All donors need to understand the impact they make with their selfless generosity. In order to remain enthusiastic about your cause, they need to trust your decision making and priorities. The only difference with individuals that support your cause through one of their favorite companies is they need that loop to close faster.
Use one of your first engagements with donors to talk about the work you do, recent milestones, and highlighting the beneficiaries of your donors’ generosity. Leverage testimonials from existing donors to highlight the community of individuals who are actively working to make an impact. People love to see themselves reflected in the organizations they support, so don’t be afraid to use stories from your representatives as well.
Because these new donors will likely find your organization in a time of crisis, you may not have direct impact to report on right away. For example, if the campaign centered around tornado relief, you won’t be able to talk to the impact right away. However, you can talk about aid you’ve provided in past years, or survey new donors to ask where they’d like to see impact first. Perhaps they have family in certain neighborhoods that you could prioritize or speak to. Slight tweaks to your messages will result in the personalization donors need to give again and again.
The ultimate goal for responsive fundraising is to inspire new, predictable generosity from your constituents. But asking for the same amount of money, or the same hours volunteering, won’t result in growth or rich donor relationships. As your organization evolves, and the donors’ interests change, you need to provide new ways for people to give and support your cause.
After you’ve engaged individuals who give through a for-profit partnership, suggest new ways to get involved with your entire community. Provide ways for them to share information about your nonprofit to their social media channels. Host online events and invite donors based on location so that they have local connections to your nation-wide community. Or invite them to subscribe to different content engagements, including a YouTube channel, email series or blog.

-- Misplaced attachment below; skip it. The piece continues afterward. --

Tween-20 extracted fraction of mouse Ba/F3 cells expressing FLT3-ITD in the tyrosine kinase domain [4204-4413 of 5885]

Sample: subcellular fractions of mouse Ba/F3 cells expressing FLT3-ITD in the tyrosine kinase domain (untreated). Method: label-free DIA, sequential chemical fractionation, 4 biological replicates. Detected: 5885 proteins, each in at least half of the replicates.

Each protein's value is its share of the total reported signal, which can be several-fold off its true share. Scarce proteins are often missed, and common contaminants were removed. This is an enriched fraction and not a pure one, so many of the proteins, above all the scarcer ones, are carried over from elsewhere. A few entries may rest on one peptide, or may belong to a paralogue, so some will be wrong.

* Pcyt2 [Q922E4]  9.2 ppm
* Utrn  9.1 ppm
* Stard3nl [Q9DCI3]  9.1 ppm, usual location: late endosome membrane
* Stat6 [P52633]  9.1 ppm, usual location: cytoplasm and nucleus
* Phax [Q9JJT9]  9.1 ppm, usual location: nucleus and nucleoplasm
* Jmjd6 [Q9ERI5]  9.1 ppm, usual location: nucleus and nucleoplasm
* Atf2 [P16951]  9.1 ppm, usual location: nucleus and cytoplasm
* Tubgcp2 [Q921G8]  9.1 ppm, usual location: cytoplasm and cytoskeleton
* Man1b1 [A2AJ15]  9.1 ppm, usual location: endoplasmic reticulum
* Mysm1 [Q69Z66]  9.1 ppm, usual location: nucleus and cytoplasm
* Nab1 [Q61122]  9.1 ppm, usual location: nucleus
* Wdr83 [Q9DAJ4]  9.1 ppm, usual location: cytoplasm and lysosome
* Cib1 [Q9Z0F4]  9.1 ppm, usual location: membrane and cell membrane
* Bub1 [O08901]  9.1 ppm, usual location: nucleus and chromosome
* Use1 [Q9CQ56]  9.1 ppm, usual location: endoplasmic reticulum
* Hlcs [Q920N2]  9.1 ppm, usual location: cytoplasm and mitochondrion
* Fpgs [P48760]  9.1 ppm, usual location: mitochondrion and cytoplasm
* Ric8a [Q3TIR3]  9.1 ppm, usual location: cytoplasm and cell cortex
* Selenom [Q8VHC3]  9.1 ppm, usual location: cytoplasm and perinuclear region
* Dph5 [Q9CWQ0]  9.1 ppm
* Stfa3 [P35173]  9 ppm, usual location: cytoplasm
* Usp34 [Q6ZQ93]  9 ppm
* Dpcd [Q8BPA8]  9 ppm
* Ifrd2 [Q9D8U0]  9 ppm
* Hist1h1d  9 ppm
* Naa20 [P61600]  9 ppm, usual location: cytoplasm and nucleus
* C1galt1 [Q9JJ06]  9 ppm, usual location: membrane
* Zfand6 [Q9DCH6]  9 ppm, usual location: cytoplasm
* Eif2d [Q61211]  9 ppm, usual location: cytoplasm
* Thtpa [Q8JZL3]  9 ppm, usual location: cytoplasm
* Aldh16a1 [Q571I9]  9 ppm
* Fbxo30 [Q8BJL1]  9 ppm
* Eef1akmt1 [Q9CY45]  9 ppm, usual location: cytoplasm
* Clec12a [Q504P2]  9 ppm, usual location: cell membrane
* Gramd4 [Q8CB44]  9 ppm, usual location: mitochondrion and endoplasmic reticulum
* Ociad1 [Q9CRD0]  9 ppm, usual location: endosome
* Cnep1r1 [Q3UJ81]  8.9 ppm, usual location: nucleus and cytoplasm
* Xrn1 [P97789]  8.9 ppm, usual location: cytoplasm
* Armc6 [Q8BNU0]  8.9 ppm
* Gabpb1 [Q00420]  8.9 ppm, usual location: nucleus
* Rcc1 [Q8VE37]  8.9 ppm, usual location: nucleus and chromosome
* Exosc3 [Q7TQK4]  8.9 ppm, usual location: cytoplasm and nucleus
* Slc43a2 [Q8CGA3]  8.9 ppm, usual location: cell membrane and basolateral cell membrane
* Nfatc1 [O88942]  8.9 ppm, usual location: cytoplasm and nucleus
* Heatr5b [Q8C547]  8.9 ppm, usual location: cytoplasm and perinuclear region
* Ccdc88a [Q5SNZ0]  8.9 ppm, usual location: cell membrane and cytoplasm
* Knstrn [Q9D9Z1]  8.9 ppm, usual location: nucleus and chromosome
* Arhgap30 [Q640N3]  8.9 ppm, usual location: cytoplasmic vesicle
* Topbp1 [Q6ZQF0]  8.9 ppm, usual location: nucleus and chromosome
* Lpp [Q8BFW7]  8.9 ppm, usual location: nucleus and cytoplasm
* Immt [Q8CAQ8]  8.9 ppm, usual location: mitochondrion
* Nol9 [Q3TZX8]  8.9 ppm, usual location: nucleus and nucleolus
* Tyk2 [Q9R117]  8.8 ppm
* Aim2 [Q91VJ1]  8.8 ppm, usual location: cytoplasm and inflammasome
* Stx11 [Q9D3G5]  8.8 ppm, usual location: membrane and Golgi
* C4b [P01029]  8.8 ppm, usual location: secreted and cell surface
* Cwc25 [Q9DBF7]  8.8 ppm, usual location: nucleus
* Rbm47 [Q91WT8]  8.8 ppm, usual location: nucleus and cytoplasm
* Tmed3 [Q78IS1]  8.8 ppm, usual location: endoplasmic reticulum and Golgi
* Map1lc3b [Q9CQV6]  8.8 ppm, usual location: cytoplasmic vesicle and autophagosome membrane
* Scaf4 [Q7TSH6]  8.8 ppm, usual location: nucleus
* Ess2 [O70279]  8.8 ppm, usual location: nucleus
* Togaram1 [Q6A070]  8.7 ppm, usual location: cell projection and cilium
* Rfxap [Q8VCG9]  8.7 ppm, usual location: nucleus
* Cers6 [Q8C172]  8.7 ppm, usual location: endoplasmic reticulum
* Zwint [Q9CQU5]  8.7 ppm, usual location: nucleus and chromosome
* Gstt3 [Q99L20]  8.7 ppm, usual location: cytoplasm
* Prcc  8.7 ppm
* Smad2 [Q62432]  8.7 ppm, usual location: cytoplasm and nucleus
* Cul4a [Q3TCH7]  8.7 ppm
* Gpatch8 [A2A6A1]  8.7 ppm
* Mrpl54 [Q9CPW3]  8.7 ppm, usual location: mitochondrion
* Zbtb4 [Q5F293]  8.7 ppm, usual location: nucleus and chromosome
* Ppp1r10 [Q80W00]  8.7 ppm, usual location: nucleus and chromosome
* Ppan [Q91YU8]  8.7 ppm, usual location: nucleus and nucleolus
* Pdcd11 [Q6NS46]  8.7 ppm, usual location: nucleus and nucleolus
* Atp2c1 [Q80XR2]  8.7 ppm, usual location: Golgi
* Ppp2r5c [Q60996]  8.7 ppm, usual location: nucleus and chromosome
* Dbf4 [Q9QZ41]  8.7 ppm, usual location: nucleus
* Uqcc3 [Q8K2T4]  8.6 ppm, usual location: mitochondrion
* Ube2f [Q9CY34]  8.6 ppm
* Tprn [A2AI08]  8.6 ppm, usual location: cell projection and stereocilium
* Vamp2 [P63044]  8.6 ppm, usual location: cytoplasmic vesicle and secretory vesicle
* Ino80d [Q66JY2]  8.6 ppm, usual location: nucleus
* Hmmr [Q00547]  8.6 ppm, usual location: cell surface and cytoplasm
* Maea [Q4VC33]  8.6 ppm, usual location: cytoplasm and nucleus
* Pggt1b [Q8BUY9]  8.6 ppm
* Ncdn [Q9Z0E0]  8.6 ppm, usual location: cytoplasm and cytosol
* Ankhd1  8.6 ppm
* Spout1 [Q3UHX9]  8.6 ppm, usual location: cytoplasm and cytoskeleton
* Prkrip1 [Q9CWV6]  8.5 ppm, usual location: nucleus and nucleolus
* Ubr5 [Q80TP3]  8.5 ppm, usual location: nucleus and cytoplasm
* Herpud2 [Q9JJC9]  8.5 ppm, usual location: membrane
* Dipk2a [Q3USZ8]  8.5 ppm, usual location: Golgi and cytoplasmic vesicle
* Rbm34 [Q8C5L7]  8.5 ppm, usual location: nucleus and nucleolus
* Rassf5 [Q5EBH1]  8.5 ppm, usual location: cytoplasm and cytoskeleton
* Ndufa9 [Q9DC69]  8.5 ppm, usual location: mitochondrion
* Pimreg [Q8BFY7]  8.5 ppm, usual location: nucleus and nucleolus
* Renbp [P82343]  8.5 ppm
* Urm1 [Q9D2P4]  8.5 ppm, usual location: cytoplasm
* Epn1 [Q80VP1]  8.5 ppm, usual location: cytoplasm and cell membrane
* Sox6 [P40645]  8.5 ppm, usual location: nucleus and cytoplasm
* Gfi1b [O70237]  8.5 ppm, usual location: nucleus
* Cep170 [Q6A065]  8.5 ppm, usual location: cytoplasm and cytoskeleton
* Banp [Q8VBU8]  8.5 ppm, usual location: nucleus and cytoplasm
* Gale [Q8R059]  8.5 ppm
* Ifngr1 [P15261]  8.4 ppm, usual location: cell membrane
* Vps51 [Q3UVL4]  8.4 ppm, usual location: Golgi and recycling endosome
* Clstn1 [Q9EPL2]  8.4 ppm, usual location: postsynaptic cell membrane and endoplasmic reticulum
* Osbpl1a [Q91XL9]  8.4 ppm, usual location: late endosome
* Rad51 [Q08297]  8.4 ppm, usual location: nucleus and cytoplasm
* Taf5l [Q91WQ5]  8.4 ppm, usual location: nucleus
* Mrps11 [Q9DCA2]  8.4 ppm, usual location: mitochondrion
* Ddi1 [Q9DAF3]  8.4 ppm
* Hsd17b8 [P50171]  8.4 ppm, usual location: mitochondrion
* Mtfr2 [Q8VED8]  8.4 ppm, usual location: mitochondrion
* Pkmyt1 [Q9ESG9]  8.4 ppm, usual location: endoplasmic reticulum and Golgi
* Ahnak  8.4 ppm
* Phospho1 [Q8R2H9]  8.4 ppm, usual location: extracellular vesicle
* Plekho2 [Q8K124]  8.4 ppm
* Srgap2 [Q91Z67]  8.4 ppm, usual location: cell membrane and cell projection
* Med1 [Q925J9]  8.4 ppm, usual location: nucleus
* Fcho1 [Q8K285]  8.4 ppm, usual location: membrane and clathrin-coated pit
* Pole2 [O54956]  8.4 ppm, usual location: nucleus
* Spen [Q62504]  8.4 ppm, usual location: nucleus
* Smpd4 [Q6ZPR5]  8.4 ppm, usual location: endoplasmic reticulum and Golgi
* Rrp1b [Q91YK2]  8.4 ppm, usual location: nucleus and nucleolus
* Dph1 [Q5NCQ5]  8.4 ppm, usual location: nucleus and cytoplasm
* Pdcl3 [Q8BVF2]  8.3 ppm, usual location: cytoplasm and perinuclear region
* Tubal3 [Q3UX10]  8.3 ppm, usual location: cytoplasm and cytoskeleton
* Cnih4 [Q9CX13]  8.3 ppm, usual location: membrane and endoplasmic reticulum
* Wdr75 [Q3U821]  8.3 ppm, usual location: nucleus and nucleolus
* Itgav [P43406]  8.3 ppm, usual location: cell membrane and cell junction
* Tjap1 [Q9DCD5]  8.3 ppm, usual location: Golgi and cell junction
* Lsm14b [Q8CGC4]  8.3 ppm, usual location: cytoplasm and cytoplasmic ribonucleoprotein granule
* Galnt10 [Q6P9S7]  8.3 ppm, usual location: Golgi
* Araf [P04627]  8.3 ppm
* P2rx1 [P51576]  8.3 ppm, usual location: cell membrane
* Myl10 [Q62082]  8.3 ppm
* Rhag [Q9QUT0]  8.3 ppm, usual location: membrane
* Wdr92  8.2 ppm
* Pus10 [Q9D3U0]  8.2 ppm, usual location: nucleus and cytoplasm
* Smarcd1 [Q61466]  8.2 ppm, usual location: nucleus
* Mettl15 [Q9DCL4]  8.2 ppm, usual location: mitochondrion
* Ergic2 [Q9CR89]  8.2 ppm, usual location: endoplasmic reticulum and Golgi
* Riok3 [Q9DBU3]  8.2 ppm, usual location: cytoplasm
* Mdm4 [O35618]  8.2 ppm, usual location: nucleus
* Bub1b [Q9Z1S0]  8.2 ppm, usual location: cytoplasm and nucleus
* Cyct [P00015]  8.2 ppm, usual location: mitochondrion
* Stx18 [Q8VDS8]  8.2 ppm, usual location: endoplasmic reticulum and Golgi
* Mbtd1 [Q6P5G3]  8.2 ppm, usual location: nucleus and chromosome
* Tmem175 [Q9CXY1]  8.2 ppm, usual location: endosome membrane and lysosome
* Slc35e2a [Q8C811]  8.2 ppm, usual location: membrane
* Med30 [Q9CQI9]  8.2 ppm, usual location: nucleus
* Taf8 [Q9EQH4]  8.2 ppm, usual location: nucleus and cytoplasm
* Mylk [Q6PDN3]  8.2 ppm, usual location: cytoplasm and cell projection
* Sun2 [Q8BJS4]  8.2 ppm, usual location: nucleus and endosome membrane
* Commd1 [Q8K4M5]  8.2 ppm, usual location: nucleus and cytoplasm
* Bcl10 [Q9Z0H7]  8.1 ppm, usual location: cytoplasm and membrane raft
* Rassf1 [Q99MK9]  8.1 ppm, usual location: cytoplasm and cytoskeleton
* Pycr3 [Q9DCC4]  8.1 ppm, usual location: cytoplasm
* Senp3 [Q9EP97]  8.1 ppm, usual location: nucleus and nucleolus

Responsive fundraisers know that not all appeals are for monetary donations. To be successful with the modern donor, your organization needs to give to your donors five times before you make another request for money. Try to provide new ways to go deeper with your cause so that they continue to invest in your success.
Some contacts who support your organization might not make it to your donor management system. That doesn’t mean that you can’t convert them into new donors in the future, especially if you leverage the tools available to you via social media.
Facebook, Instagram and LinkedIn will all allow you to create lookalike audiences in their advertising tools. Any individuals who you can identify as customers-turned-donors can inform these platforms for who else would be a good fit, particularly if they are already following the company you partner with.
Implement an A/B testing strategy to recruit customers who haven’t donated. Invite them to follow you on social, watch an inspiring video, or learn more about your partnership with their favorite brands. Reaching out to show them your important work could help drive sales, expand your reach or inspire new gifts.
To learn about how you can use responsive fundraising to make the most out of your for-profit partnerships, download our Responsive Fundraising Blueprint. You’ll get an overview of why responsive fundraising matters, how to connect with the modern donor and what nonprofit technology to leverage in order to do more good.
Traditional fundraising strategies no longer work. This blueprint explains why today's donor expects more, and how nonprofits are shifting to responsive fundraising.